Online springs to mind. There are others, eg onboard. They might begin as separate words but become one word through common usage. Onboard = going on board of the ship. This is common as long as it doesn't lead to ambiguity.

John was busy on line one. (ie on the phone)
John was busy online.

Similarly words like e-mail tend to lose their hyphens over time and become email.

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  • Online of course!
    – Mari-Lou A
    Commented Jul 26, 2013 at 12:12
  • Onlooker, onset.
    – oosterwal
    Commented Jul 30, 2013 at 23:44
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We do have the prefix supra in English which is equivalent in meaning.

According to m-w.com

Definition of SUPRA- 1 : super- 2a 2 : transcending See supra- defined for kids » Origin of SUPRA- Latin, from supra above, beyond, earlier; akin to Latin super over — more at over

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  • can you give me any examples? I can't think of any offhand.
    – Mari-Lou A
    Commented Jul 30, 2013 at 4:34
  • @Mari-LouA Supraman - n. an aviator // (This is a joke, made earlier in Catch-22, a excellent novel. It would mean that, but it's not a real word. I'm annoyed to realize that I can't think of any non-joke examples offhand, but will return when I do.)
    – hunter2
    Commented Aug 1, 2013 at 9:48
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Sometimes the context is not enough to distinguish the different kinds of "sopra". In my kitchen, the microwave is on the counter. In some fancier kitchens it is above the counter. Bridges are usually above or over the water, but sometimes (for example http://en.wikipedia.org/wiki/Lacey_V._Murrow_Memorial_Bridge) they can be on the water.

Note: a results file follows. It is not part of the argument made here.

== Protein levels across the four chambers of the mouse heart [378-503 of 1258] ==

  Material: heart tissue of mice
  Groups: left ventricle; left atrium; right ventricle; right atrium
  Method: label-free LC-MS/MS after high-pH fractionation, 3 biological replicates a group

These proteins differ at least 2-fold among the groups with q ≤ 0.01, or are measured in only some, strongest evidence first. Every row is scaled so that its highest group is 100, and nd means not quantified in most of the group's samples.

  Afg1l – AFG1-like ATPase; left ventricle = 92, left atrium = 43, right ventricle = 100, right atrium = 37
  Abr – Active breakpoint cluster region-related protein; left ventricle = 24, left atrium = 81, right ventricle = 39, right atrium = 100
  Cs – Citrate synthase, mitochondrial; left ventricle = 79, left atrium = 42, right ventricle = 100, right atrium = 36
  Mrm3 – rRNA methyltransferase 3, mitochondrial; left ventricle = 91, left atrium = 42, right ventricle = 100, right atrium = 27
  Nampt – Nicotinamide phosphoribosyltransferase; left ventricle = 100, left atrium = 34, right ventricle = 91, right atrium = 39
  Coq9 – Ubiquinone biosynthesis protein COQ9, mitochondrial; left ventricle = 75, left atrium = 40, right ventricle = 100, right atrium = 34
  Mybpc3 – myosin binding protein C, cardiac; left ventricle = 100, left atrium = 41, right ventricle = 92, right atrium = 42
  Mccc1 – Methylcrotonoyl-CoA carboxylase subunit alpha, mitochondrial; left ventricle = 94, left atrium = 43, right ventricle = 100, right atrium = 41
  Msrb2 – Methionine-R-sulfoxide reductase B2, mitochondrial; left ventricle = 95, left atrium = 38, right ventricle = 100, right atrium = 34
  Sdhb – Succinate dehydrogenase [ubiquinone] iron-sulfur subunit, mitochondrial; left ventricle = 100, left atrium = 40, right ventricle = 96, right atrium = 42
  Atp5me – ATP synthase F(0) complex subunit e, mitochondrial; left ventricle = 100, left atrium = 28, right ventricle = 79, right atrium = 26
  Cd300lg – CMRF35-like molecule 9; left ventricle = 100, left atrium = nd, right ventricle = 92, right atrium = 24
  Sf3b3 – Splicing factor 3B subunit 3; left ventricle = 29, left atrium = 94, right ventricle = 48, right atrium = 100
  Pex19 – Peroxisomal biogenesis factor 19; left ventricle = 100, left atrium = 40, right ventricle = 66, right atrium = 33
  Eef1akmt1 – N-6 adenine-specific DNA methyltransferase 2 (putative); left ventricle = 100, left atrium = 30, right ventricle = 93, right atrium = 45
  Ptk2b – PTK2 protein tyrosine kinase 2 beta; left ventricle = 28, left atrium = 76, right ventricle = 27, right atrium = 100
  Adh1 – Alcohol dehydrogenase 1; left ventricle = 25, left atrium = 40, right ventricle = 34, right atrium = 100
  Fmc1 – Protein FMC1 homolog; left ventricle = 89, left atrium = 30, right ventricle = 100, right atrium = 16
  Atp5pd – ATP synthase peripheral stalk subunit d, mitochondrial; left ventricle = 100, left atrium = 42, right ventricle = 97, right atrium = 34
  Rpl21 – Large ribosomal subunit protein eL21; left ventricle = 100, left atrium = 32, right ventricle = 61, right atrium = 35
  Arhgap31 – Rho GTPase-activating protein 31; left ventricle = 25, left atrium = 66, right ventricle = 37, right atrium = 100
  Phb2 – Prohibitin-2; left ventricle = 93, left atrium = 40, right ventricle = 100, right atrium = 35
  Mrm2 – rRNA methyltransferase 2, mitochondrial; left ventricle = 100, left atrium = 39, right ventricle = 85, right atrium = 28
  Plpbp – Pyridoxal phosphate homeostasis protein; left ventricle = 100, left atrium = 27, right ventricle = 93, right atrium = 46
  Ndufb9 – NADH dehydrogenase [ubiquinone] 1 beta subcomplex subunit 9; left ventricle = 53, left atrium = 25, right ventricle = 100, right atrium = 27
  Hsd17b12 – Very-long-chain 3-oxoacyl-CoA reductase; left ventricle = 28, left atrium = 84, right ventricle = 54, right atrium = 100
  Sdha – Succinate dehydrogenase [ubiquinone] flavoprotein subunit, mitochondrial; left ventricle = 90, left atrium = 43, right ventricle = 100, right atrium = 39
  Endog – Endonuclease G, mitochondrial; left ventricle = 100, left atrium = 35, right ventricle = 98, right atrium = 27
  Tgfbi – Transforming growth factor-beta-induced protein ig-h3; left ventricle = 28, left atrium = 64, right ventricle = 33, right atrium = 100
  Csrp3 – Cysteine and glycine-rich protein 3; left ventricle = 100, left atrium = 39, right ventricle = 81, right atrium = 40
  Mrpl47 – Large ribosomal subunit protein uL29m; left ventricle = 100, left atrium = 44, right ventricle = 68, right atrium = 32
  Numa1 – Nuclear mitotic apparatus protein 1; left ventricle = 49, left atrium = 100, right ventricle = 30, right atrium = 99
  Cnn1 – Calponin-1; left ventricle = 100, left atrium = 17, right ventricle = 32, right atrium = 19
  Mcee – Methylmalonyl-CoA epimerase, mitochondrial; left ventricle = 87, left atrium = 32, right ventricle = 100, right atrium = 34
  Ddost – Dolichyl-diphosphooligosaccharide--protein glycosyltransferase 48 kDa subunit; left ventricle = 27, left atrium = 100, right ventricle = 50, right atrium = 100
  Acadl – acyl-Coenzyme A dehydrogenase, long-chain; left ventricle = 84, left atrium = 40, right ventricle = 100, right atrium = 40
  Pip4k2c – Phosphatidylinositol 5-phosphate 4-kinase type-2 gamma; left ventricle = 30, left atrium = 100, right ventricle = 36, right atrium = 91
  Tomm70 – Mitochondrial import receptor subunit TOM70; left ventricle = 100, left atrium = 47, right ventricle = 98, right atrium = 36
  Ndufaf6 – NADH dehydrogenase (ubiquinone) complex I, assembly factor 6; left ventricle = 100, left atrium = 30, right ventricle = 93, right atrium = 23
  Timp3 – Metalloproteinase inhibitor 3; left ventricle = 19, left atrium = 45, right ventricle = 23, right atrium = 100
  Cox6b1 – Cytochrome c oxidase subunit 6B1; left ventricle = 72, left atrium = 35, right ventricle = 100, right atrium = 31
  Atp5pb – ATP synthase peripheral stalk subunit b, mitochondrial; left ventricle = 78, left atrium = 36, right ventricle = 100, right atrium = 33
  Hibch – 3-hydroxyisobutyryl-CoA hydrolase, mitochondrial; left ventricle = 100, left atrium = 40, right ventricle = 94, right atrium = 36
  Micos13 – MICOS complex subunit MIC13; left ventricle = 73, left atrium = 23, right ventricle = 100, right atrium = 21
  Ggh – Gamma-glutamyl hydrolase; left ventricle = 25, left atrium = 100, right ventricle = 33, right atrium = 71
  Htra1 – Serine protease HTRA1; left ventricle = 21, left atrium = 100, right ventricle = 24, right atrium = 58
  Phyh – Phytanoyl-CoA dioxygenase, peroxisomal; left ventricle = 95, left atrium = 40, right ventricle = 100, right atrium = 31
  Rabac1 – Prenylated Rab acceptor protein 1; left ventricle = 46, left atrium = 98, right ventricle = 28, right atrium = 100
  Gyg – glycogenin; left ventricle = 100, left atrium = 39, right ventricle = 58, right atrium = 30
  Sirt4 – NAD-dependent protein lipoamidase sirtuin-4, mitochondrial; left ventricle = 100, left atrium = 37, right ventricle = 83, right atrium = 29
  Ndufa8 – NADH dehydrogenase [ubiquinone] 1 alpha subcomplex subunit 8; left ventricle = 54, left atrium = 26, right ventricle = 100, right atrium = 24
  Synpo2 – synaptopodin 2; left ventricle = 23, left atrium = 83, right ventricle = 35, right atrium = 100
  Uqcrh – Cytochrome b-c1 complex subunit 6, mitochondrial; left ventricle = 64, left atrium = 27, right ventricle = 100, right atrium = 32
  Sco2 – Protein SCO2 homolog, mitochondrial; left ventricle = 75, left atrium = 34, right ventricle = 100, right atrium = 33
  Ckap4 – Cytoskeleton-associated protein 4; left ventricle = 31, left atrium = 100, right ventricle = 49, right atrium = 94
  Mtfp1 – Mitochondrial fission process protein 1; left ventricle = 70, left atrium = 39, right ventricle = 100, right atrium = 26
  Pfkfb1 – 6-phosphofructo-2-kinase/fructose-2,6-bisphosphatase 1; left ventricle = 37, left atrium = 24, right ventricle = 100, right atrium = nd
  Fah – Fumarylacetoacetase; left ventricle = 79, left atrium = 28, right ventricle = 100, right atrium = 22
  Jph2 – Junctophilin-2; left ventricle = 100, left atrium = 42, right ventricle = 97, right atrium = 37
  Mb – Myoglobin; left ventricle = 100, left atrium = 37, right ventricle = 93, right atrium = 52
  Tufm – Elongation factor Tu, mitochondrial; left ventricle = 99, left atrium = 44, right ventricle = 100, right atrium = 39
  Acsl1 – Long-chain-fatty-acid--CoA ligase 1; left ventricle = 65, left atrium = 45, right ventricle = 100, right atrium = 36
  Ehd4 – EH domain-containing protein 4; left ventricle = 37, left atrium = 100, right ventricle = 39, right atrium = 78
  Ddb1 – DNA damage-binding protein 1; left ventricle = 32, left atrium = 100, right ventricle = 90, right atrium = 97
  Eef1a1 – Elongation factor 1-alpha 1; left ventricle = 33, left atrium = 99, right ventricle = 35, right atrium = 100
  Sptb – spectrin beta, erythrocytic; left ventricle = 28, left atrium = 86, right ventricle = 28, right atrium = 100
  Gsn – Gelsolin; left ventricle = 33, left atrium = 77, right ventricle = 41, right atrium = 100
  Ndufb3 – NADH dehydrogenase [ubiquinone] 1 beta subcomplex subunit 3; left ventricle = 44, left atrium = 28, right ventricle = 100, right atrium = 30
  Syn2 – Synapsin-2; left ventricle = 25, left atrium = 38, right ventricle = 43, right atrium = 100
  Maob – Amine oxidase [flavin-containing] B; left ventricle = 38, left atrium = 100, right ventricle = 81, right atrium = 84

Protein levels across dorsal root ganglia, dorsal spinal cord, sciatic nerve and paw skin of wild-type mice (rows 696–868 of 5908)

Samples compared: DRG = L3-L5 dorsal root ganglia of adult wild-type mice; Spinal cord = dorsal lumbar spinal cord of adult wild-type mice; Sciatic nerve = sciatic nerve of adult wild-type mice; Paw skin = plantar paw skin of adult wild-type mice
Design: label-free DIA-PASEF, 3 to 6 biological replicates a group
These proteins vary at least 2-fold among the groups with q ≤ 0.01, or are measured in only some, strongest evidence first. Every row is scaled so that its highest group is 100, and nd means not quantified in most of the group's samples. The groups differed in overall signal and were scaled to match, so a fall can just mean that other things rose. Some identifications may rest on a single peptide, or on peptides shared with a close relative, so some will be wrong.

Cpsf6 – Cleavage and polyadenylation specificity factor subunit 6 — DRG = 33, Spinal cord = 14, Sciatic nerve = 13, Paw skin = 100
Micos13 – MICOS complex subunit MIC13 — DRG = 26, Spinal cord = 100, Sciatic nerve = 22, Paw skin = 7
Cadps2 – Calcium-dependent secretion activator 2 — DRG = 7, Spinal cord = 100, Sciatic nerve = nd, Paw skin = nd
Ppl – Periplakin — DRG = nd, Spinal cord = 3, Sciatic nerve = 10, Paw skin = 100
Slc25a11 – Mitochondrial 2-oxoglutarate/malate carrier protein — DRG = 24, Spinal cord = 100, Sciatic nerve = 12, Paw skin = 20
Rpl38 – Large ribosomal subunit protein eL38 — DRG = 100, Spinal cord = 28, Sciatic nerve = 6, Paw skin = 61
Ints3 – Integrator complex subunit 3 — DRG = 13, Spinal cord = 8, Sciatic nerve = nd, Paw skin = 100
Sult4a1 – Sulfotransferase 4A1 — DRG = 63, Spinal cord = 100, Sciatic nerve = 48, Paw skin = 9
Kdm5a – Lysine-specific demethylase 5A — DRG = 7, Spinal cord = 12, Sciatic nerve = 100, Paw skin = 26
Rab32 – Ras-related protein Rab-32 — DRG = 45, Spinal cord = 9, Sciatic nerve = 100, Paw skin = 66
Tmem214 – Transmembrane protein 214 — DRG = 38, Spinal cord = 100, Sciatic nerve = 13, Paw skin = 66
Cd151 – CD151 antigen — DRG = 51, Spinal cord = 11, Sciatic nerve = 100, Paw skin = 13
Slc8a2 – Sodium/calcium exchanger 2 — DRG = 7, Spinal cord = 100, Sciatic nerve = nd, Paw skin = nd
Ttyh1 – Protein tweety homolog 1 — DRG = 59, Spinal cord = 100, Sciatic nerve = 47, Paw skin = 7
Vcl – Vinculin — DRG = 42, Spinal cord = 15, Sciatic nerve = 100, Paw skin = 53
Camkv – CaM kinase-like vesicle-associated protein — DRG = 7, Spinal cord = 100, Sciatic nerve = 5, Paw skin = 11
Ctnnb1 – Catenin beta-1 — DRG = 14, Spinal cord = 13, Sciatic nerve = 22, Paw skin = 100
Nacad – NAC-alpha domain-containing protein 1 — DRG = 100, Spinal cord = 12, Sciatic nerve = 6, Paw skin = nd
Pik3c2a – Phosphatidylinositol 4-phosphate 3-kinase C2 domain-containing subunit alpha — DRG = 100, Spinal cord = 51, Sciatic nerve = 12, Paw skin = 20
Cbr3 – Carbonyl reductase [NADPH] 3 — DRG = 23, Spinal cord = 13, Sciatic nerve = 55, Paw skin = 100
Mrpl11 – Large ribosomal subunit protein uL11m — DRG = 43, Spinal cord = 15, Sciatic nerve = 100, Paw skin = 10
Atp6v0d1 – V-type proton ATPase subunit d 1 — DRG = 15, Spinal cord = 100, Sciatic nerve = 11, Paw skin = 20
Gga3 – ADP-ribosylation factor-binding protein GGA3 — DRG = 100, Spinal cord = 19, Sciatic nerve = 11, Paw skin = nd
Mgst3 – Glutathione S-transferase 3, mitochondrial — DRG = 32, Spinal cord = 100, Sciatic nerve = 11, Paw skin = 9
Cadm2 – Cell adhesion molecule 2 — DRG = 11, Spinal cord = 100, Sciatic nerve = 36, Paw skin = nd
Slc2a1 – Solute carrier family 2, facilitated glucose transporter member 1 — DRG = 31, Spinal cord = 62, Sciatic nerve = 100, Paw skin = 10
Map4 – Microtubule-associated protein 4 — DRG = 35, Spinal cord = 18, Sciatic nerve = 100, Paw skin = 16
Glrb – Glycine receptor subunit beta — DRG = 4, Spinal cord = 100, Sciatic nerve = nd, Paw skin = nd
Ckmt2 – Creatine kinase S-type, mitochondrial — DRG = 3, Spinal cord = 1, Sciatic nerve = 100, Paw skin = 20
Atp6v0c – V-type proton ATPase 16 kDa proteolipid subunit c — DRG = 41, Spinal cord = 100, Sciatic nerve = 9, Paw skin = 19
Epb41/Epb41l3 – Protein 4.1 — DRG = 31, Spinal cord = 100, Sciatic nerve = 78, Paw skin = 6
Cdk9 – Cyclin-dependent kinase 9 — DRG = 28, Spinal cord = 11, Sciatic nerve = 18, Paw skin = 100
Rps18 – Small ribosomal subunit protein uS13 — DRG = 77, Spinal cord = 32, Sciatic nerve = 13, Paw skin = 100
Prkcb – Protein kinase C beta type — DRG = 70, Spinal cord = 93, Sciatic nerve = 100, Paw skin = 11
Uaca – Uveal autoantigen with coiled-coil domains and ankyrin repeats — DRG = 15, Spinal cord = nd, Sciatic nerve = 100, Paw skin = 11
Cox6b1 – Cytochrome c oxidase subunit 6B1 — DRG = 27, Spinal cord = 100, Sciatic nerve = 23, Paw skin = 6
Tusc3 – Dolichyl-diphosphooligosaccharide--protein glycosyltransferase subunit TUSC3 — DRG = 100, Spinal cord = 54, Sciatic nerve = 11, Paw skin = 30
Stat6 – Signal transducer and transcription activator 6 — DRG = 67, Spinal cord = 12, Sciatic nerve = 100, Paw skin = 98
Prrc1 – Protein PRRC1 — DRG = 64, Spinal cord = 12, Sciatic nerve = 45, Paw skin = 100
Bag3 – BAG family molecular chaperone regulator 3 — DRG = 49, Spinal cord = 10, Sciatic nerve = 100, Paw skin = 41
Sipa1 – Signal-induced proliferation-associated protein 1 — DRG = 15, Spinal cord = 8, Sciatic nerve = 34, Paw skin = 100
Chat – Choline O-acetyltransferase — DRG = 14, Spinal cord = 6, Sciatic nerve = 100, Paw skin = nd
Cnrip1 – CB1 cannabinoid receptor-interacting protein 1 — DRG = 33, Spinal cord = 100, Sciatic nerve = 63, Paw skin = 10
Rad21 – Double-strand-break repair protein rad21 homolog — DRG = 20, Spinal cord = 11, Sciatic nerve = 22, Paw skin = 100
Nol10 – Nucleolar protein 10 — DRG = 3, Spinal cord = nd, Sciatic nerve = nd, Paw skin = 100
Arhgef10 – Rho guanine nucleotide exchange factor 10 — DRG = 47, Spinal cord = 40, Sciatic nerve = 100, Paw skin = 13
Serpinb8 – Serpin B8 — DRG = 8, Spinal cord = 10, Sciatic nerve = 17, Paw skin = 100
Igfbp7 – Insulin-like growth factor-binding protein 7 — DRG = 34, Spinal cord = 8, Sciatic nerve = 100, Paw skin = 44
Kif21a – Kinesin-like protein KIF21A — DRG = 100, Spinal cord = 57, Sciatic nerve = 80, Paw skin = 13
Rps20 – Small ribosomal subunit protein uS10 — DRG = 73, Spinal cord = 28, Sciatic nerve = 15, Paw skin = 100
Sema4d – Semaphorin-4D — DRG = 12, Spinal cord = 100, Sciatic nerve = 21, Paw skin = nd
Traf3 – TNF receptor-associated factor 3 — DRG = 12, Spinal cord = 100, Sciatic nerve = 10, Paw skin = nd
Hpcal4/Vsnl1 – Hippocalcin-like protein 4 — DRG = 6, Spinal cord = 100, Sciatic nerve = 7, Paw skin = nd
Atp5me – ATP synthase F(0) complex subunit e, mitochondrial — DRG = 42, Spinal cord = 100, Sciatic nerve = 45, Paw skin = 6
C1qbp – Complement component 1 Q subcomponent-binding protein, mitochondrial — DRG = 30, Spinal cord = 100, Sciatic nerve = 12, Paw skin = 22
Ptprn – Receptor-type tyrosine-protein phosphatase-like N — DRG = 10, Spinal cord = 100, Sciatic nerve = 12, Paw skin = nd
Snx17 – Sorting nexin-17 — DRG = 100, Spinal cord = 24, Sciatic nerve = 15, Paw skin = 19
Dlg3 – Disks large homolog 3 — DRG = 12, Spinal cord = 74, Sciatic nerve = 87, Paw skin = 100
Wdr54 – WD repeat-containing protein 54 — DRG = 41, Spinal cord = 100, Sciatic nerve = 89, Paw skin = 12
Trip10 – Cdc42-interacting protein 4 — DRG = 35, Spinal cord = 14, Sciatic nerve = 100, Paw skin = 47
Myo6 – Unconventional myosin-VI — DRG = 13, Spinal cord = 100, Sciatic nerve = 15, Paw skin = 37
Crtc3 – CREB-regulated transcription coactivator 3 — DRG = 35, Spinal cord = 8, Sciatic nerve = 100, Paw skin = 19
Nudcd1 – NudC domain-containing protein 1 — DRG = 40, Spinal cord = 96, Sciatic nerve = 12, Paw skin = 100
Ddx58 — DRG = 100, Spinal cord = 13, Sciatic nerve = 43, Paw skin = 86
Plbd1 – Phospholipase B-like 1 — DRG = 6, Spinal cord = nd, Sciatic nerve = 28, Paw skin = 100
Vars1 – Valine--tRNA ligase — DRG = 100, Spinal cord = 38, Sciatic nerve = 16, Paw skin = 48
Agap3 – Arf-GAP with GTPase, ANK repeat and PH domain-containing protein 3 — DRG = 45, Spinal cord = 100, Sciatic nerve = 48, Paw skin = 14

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  • Could you explain the difference between "above" the water and "over" the water? Is there any real difference? But I agree there is a difference between "on" and "above" the counter. (I'm trying to think what it is in Italian!" :)
    – Mari-Lou A
    Commented Jul 25, 2013 at 6:24
  • For bridges, I'd consider "above the water" and "over the water" synonymous; I intended only to point out the difference from "on the water. Commented Jul 25, 2013 at 15:30
  • Thanks for replying! For the microwave above the counter bit, in Italian we say it is "inbuilt", rather than "sopra" for obvious reasons. And the link to the bridge has a proper name, a floating bridge, which would be the same in Italian too!
    – Mari-Lou A
    Commented Jul 25, 2013 at 15:34
  • Regarding bridges: consider The Bridge on the River Kwai, which is a nifty piece of wordplay. "On the river" denotes a geographical location (although you wouldn't usually use it to describe a bridge - you have "property on the river", for example), and it also describes the bridge's condition at the end of the story, when it's been partially demolished (SPOILER ALERT!) and is literally "on the river".
    – MT_Head
    Commented Jul 27, 2013 at 7:55
  • @MT_Head I liked how you backed up Andreas's answer.
    – Mari-Lou A
    Commented Jul 30, 2013 at 4:38